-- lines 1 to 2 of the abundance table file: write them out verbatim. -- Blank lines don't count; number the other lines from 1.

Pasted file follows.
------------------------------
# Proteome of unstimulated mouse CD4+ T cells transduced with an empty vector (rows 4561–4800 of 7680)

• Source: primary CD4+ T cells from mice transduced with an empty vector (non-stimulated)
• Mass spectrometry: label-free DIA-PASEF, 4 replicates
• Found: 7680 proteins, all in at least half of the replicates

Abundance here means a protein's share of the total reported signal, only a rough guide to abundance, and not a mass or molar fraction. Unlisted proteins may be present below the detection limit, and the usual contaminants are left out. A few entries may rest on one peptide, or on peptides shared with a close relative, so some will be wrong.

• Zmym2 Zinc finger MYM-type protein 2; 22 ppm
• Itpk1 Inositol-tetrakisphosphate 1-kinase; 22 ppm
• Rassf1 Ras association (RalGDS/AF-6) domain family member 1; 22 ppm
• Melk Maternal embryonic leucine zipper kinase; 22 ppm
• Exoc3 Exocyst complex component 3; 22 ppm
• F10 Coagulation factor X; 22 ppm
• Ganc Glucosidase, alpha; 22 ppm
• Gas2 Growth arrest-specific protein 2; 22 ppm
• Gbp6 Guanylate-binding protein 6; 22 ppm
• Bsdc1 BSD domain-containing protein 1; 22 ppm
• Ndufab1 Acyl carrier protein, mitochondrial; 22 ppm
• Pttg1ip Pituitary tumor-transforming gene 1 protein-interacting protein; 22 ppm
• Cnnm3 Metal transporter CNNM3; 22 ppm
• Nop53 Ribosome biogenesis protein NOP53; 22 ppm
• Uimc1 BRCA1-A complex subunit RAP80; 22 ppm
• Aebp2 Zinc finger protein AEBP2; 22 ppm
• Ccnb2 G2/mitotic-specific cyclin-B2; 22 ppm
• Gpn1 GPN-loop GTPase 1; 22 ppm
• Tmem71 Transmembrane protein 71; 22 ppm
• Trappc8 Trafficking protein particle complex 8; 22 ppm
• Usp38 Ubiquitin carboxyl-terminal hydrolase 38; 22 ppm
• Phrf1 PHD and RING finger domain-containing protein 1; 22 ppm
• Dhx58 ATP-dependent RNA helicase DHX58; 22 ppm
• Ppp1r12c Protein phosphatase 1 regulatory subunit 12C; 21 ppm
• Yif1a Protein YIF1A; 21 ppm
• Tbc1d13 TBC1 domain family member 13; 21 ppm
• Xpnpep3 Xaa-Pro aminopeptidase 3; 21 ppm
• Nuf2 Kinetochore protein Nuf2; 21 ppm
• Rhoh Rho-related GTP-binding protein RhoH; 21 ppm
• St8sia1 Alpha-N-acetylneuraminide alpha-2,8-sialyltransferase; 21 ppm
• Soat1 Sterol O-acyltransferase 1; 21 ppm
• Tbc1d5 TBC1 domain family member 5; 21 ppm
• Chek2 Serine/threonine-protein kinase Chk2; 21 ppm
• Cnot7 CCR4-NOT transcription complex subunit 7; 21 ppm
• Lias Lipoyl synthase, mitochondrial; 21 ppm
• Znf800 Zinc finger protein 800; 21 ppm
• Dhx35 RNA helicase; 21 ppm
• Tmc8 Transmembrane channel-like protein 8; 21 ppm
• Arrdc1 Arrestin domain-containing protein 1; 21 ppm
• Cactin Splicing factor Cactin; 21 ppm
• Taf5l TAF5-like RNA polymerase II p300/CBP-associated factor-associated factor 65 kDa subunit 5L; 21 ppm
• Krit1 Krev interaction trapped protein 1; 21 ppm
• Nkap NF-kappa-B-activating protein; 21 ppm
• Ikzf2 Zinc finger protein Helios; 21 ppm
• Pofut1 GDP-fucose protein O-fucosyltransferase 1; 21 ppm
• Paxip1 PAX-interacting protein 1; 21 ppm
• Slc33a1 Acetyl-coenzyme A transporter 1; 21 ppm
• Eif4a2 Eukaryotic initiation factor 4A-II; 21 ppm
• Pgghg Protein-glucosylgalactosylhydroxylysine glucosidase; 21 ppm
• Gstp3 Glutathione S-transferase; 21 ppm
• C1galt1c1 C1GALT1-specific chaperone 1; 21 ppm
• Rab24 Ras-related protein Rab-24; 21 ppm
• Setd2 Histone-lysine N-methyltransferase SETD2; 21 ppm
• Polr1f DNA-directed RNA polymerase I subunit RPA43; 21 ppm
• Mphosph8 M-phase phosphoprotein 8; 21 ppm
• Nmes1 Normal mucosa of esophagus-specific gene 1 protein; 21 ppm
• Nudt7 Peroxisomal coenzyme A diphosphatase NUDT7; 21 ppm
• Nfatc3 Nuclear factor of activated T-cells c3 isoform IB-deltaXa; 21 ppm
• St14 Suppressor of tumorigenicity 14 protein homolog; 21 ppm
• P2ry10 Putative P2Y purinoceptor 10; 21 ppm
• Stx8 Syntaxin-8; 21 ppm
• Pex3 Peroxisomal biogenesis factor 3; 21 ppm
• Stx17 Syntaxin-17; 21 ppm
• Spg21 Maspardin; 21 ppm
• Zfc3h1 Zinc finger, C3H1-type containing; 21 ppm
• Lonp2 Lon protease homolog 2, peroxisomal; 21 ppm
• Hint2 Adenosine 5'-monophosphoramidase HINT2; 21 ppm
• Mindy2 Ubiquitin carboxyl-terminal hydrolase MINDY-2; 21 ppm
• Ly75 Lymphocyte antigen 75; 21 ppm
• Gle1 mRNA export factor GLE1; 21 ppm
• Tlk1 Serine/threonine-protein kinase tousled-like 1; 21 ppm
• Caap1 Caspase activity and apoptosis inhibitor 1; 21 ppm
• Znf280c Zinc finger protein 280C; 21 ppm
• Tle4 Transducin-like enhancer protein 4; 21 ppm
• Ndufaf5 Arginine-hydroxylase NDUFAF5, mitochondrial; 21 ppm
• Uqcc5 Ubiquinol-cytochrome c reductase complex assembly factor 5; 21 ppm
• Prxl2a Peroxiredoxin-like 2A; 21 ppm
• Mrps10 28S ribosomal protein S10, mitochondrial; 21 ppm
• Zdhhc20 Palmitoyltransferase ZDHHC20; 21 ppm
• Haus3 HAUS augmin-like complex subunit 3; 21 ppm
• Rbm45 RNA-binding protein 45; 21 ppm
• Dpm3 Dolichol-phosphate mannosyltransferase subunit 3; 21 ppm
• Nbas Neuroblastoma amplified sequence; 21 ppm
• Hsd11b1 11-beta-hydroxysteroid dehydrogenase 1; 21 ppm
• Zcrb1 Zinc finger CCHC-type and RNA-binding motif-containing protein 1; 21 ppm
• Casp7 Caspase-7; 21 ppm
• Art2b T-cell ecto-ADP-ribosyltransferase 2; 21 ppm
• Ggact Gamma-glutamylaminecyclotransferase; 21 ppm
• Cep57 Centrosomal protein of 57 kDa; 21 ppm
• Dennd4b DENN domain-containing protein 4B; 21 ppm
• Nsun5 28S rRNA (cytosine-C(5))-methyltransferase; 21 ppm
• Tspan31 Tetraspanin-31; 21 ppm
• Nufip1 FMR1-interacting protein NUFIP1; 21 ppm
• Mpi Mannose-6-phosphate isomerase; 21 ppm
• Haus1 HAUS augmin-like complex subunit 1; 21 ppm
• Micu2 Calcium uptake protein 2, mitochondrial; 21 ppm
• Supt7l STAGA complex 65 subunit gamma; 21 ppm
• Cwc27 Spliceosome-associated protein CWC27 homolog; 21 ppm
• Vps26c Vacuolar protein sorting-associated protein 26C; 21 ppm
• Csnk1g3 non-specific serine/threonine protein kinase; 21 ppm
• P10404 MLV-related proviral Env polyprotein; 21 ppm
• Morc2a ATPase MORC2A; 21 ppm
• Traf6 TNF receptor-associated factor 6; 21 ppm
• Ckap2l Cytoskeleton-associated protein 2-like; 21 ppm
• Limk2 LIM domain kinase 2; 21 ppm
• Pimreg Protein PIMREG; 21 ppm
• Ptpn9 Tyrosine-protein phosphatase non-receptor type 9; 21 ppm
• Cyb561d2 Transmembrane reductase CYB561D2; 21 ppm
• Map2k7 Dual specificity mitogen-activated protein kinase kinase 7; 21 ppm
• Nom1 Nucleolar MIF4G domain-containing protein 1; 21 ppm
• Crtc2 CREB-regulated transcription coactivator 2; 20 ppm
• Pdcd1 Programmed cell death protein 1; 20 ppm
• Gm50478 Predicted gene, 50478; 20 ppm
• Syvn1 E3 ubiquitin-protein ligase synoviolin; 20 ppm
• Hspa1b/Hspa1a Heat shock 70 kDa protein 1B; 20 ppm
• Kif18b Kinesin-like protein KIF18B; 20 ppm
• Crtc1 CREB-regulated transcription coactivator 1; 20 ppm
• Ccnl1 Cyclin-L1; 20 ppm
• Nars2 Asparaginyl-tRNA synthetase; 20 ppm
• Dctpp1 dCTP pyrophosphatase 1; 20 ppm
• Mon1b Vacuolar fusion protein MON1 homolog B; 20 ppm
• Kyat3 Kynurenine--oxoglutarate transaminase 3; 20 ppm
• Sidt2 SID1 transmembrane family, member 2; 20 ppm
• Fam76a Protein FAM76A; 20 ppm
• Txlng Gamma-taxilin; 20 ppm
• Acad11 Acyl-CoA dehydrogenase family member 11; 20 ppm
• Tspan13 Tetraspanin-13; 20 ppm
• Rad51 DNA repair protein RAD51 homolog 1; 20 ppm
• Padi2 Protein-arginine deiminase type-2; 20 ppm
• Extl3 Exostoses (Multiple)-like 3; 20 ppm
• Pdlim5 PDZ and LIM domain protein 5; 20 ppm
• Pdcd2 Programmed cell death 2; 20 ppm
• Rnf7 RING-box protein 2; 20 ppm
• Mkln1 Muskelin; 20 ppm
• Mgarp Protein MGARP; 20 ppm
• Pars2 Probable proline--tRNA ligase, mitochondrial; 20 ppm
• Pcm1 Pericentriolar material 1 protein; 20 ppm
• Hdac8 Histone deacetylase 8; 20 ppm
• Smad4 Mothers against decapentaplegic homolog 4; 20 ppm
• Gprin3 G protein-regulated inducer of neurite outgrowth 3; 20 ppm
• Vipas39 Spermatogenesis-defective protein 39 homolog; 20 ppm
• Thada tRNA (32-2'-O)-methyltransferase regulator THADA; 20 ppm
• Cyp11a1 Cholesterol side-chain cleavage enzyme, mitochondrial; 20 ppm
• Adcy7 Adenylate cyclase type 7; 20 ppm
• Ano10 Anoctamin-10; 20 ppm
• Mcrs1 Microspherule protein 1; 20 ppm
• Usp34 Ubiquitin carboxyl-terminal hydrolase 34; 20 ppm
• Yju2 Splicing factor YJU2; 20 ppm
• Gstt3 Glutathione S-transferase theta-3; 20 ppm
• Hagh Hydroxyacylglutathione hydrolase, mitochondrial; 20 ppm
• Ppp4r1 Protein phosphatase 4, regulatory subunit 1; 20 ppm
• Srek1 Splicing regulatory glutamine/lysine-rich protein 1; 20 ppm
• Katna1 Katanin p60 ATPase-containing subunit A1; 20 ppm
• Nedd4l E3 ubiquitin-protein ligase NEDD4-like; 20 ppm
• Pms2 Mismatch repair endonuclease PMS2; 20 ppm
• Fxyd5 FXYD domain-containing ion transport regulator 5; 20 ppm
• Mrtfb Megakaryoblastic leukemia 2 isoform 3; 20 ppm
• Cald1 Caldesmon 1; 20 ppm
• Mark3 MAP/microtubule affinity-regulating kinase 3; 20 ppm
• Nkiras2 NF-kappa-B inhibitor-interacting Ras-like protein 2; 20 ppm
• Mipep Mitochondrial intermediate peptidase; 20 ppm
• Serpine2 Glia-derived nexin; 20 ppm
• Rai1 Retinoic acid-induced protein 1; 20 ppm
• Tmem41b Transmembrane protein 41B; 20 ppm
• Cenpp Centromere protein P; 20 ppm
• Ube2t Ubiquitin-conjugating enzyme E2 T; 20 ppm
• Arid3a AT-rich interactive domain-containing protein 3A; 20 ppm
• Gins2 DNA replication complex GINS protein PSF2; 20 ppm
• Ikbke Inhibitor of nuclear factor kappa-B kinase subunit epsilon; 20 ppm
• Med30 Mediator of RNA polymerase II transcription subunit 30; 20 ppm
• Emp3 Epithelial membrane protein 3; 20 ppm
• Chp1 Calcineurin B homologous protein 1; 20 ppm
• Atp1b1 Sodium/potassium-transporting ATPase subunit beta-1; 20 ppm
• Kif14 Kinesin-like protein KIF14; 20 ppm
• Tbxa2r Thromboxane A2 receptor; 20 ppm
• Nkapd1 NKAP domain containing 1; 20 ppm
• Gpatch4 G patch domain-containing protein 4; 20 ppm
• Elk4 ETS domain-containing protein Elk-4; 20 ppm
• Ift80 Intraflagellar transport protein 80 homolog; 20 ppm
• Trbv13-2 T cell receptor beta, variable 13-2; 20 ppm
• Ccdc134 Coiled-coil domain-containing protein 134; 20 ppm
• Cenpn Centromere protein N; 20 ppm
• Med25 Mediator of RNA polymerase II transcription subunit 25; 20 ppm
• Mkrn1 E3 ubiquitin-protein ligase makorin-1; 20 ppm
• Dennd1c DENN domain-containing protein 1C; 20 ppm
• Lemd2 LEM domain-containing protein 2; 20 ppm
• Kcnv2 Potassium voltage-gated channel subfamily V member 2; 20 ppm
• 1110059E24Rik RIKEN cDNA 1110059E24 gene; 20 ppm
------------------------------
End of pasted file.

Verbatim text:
# Proteome of unstimulated mouse CD4+ T cells transduced with an empty vector (rows 4561–4800 of 7680)

• Source: primary CD4+ T cells from mice transduced with an empty vector (non-stimulated)